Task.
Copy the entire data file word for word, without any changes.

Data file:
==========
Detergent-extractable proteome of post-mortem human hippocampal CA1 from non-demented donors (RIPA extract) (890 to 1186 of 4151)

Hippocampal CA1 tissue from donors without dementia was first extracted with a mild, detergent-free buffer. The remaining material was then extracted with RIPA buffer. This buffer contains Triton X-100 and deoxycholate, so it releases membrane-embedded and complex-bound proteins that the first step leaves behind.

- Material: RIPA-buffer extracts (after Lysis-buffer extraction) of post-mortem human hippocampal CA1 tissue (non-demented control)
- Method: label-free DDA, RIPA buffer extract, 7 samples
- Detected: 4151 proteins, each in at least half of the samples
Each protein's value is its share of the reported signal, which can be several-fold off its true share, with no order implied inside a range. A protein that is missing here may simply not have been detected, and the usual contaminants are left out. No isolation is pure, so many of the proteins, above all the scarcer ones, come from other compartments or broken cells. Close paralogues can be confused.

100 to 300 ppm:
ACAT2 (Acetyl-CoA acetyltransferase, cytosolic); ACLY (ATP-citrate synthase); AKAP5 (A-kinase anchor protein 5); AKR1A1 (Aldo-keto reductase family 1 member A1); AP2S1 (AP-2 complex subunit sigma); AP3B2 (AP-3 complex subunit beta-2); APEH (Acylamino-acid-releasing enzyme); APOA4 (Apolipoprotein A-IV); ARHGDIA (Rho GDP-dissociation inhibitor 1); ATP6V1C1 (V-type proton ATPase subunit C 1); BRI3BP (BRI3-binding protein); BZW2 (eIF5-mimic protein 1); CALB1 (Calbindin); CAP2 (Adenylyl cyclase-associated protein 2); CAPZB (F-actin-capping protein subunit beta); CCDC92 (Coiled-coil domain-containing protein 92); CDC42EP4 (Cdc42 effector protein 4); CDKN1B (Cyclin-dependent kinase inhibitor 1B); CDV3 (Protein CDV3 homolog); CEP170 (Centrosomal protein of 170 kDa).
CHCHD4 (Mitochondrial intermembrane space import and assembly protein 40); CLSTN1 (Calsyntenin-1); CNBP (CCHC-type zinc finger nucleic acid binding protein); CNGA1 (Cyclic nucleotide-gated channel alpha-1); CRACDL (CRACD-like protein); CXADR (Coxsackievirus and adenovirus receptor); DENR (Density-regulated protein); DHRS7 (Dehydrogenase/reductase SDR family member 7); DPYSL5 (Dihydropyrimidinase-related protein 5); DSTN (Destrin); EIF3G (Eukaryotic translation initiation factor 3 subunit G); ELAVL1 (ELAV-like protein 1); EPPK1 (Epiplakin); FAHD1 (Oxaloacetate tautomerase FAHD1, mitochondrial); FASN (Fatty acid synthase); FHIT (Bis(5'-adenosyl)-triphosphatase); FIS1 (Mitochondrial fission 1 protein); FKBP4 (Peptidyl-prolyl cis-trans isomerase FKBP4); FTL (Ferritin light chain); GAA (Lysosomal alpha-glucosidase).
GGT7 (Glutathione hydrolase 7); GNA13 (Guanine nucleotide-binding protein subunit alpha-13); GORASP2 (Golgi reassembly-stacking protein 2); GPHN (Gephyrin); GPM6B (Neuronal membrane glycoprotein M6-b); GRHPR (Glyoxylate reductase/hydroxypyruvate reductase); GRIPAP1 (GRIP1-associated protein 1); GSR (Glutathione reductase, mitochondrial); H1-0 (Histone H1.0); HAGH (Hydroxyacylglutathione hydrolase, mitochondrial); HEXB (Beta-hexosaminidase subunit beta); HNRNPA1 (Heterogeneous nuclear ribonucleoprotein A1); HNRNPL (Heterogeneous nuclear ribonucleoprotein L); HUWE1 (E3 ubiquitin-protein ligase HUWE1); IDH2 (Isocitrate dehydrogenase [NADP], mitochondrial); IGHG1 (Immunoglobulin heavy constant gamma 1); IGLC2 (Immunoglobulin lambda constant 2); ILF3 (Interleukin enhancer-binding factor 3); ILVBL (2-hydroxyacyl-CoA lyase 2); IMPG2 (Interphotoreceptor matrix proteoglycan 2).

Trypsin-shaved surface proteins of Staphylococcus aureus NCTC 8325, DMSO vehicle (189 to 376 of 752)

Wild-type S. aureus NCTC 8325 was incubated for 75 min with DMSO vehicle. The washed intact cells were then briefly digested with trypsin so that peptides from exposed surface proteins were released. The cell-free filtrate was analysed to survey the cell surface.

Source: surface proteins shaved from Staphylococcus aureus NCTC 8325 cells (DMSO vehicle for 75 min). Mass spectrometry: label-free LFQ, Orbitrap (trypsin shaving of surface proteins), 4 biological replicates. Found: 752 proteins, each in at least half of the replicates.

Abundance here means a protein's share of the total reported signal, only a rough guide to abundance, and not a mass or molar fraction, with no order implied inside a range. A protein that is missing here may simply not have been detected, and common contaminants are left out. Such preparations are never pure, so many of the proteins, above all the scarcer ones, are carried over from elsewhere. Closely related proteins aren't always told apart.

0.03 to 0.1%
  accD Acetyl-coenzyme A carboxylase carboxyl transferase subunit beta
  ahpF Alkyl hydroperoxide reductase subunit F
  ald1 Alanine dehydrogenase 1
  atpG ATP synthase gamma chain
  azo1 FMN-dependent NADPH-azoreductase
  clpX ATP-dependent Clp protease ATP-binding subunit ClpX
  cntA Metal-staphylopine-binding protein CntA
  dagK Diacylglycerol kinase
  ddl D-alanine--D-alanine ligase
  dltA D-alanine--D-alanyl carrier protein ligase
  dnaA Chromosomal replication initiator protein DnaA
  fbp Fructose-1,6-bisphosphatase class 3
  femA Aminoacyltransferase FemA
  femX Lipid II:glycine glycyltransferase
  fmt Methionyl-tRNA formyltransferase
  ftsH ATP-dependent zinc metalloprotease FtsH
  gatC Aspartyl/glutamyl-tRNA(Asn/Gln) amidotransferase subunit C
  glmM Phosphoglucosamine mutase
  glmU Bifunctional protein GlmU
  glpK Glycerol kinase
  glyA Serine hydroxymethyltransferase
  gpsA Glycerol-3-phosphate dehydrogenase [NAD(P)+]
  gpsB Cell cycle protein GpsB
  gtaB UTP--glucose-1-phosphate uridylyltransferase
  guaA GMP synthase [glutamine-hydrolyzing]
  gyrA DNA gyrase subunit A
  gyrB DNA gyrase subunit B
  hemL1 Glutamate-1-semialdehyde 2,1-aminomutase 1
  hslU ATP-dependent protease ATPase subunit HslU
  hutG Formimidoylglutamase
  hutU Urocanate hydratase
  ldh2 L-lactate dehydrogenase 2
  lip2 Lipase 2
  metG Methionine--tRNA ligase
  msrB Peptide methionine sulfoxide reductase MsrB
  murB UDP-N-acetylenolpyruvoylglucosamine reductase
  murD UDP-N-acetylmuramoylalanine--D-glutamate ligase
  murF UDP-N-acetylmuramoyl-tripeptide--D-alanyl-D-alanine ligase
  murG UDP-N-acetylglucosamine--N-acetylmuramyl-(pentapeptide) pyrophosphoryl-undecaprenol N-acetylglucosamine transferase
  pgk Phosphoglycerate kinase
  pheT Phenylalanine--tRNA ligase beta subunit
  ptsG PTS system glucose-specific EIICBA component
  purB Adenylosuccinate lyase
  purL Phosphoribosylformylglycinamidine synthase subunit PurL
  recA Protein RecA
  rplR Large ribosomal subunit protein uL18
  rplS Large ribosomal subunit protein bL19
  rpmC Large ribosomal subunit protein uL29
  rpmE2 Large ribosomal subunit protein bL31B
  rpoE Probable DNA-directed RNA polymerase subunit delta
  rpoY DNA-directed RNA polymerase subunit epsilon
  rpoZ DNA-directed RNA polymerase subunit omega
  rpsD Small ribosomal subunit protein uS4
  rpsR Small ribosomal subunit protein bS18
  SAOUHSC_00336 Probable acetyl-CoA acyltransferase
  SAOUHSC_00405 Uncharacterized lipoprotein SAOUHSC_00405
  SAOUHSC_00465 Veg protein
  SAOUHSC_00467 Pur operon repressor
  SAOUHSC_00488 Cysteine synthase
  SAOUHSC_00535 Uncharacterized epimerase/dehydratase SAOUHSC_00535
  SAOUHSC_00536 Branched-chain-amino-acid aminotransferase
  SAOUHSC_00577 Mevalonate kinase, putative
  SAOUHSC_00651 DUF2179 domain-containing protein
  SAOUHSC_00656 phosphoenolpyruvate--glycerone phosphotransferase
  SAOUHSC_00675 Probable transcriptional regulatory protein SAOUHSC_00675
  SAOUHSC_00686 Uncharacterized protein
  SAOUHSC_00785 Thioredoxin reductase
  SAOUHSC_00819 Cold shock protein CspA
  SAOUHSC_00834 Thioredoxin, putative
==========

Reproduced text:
Detergent-extractable proteome of post-mortem human hippocampal CA1 from non-demented donors (RIPA extract) (890 to 1186 of 4151)

Hippocampal CA1 tissue from donors without dementia was first extracted with a mild, detergent-free buffer. The remaining material was then extracted with RIPA buffer. This buffer contains Triton X-100 and deoxycholate, so it releases membrane-embedded and complex-bound proteins that the first step leaves behind.

- Material: RIPA-buffer extracts (after Lysis-buffer extraction) of post-mortem human hippocampal CA1 tissue (non-demented control)
- Method: label-free DDA, RIPA buffer extract, 7 samples
- Detected: 4151 proteins, each in at least half of the samples
Each protein's value is its share of the reported signal, which can be several-fold off its true share, with no order implied inside a range. A protein that is missing here may simply not have been detected, and the usual contaminants are left out. No isolation is pure, so many of the proteins, above all the scarcer ones, come from other compartments or broken cells. Close paralogues can be confused.

100 to 300 ppm:
ACAT2 (Acetyl-CoA acetyltransferase, cytosolic); ACLY (ATP-citrate synthase); AKAP5 (A-kinase anchor protein 5); AKR1A1 (Aldo-keto reductase family 1 member A1); AP2S1 (AP-2 complex subunit sigma); AP3B2 (AP-3 complex subunit beta-2); APEH (Acylamino-acid-releasing enzyme); APOA4 (Apolipoprotein A-IV); ARHGDIA (Rho GDP-dissociation inhibitor 1); ATP6V1C1 (V-type proton ATPase subunit C 1); BRI3BP (BRI3-binding protein); BZW2 (eIF5-mimic protein 1); CALB1 (Calbindin); CAP2 (Adenylyl cyclase-associated protein 2); CAPZB (F-actin-capping protein subunit beta); CCDC92 (Coiled-coil domain-containing protein 92); CDC42EP4 (Cdc42 effector protein 4); CDKN1B (Cyclin-dependent kinase inhibitor 1B); CDV3 (Protein CDV3 homolog); CEP170 (Centrosomal protein of 170 kDa).
CHCHD4 (Mitochondrial intermembrane space import and assembly protein 40); CLSTN1 (Calsyntenin-1); CNBP (CCHC-type zinc finger nucleic acid binding protein); CNGA1 (Cyclic nucleotide-gated channel alpha-1); CRACDL (CRACD-like protein); CXADR (Coxsackievirus and adenovirus receptor); DENR (Density-regulated protein); DHRS7 (Dehydrogenase/reductase SDR family member 7); DPYSL5 (Dihydropyrimidinase-related protein 5); DSTN (Destrin); EIF3G (Eukaryotic translation initiation factor 3 subunit G); ELAVL1 (ELAV-like protein 1); EPPK1 (Epiplakin); FAHD1 (Oxaloacetate tautomerase FAHD1, mitochondrial); FASN (Fatty acid synthase); FHIT (Bis(5'-adenosyl)-triphosphatase); FIS1 (Mitochondrial fission 1 protein); FKBP4 (Peptidyl-prolyl cis-trans isomerase FKBP4); FTL (Ferritin light chain); GAA (Lysosomal alpha-glucosidase).
GGT7 (Glutathione hydrolase 7); GNA13 (Guanine nucleotide-binding protein subunit alpha-13); GORASP2 (Golgi reassembly-stacking protein 2); GPHN (Gephyrin); GPM6B (Neuronal membrane glycoprotein M6-b); GRHPR (Glyoxylate reductase/hydroxypyruvate reductase); GRIPAP1 (GRIP1-associated protein 1); GSR (Glutathione reductase, mitochondrial); H1-0 (Histone H1.0); HAGH (Hydroxyacylglutathione hydrolase, mitochondrial); HEXB (Beta-hexosaminidase subunit beta); HNRNPA1 (Heterogeneous nuclear ribonucleoprotein A1); HNRNPL (Heterogeneous nuclear ribonucleoprotein L); HUWE1 (E3 ubiquitin-protein ligase HUWE1); IDH2 (Isocitrate dehydrogenase [NADP], mitochondrial); IGHG1 (Immunoglobulin heavy constant gamma 1); IGLC2 (Immunoglobulin lambda constant 2); ILF3 (Interleukin enhancer-binding factor 3); ILVBL (2-hydroxyacyl-CoA lyase 2); IMPG2 (Interphotoreceptor matrix proteoglycan 2).

Trypsin-shaved surface proteins of Staphylococcus aureus NCTC 8325, DMSO vehicle (189 to 376 of 752)

Wild-type S. aureus NCTC 8325 was incubated for 75 min with DMSO vehicle. The washed intact cells were then briefly digested with trypsin so that peptides from exposed surface proteins were released. The cell-free filtrate was analysed to survey the cell surface.

Source: surface proteins shaved from Staphylococcus aureus NCTC 8325 cells (DMSO vehicle for 75 min). Mass spectrometry: label-free LFQ, Orbitrap (trypsin shaving of surface proteins), 4 biological replicates. Found: 752 proteins, each in at least half of the replicates.

Abundance here means a protein's share of the total reported signal, only a rough guide to abundance, and not a mass or molar fraction, with no order implied inside a range. A protein that is missing here may simply not have been detected, and common contaminants are left out. Such preparations are never pure, so many of the proteins, above all the scarcer ones, are carried over from elsewhere. Closely related proteins aren't always told apart.

0.03 to 0.1%
  accD Acetyl-coenzyme A carboxylase carboxyl transferase subunit beta
  ahpF Alkyl hydroperoxide reductase subunit F
  ald1 Alanine dehydrogenase 1
  atpG ATP synthase gamma chain
  azo1 FMN-dependent NADPH-azoreductase
  clpX ATP-dependent Clp protease ATP-binding subunit ClpX
  cntA Metal-staphylopine-binding protein CntA
  dagK Diacylglycerol kinase
  ddl D-alanine--D-alanine ligase
  dltA D-alanine--D-alanyl carrier protein ligase
  dnaA Chromosomal replication initiator protein DnaA
  fbp Fructose-1,6-bisphosphatase class 3
  femA Aminoacyltransferase FemA
  femX Lipid II:glycine glycyltransferase
  fmt Methionyl-tRNA formyltransferase
  ftsH ATP-dependent zinc metalloprotease FtsH
  gatC Aspartyl/glutamyl-tRNA(Asn/Gln) amidotransferase subunit C
  glmM Phosphoglucosamine mutase
  glmU Bifunctional protein GlmU
  glpK Glycerol kinase
  glyA Serine hydroxymethyltransferase
  gpsA Glycerol-3-phosphate dehydrogenase [NAD(P)+]
  gpsB Cell cycle protein GpsB
  gtaB UTP--glucose-1-phosphate uridylyltransferase
  guaA GMP synthase [glutamine-hydrolyzing]
  gyrA DNA gyrase subunit A
  gyrB DNA gyrase subunit B
  hemL1 Glutamate-1-semialdehyde 2,1-aminomutase 1
  hslU ATP-dependent protease ATPase subunit HslU
  hutG Formimidoylglutamase
  hutU Urocanate hydratase
  ldh2 L-lactate dehydrogenase 2
  lip2 Lipase 2
  metG Methionine--tRNA ligase
  msrB Peptide methionine sulfoxide reductase MsrB
  murB UDP-N-acetylenolpyruvoylglucosamine reductase
  murD UDP-N-acetylmuramoylalanine--D-glutamate ligase
  murF UDP-N-acetylmuramoyl-tripeptide--D-alanyl-D-alanine ligase
  murG UDP-N-acetylglucosamine--N-acetylmuramyl-(pentapeptide) pyrophosphoryl-undecaprenol N-acetylglucosamine transferase
  pgk Phosphoglycerate kinase
  pheT Phenylalanine--tRNA ligase beta subunit
  ptsG PTS system glucose-specific EIICBA component
  purB Adenylosuccinate lyase
  purL Phosphoribosylformylglycinamidine synthase subunit PurL
  recA Protein RecA
  rplR Large ribosomal subunit protein uL18
  rplS Large ribosomal subunit protein bL19
  rpmC Large ribosomal subunit protein uL29
  rpmE2 Large ribosomal subunit protein bL31B
  rpoE Probable DNA-directed RNA polymerase subunit delta
  rpoY DNA-directed RNA polymerase subunit epsilon
  rpoZ DNA-directed RNA polymerase subunit omega
  rpsD Small ribosomal subunit protein uS4
  rpsR Small ribosomal subunit protein bS18
  SAOUHSC_00336 Probable acetyl-CoA acyltransferase
  SAOUHSC_00405 Uncharacterized lipoprotein SAOUHSC_00405
  SAOUHSC_00465 Veg protein
  SAOUHSC_00467 Pur operon repressor
  SAOUHSC_00488 Cysteine synthase
  SAOUHSC_00535 Uncharacterized epimerase/dehydratase SAOUHSC_00535
  SAOUHSC_00536 Branched-chain-amino-acid aminotransferase
  SAOUHSC_00577 Mevalonate kinase, putative
  SAOUHSC_00651 DUF2179 domain-containing protein
  SAOUHSC_00656 phosphoenolpyruvate--glycerone phosphotransferase
  SAOUHSC_00675 Probable transcriptional regulatory protein SAOUHSC_00675
  SAOUHSC_00686 Uncharacterized protein
  SAOUHSC_00785 Thioredoxin reductase
  SAOUHSC_00819 Cold shock protein CspA
  SAOUHSC_00834 Thioredoxin, putative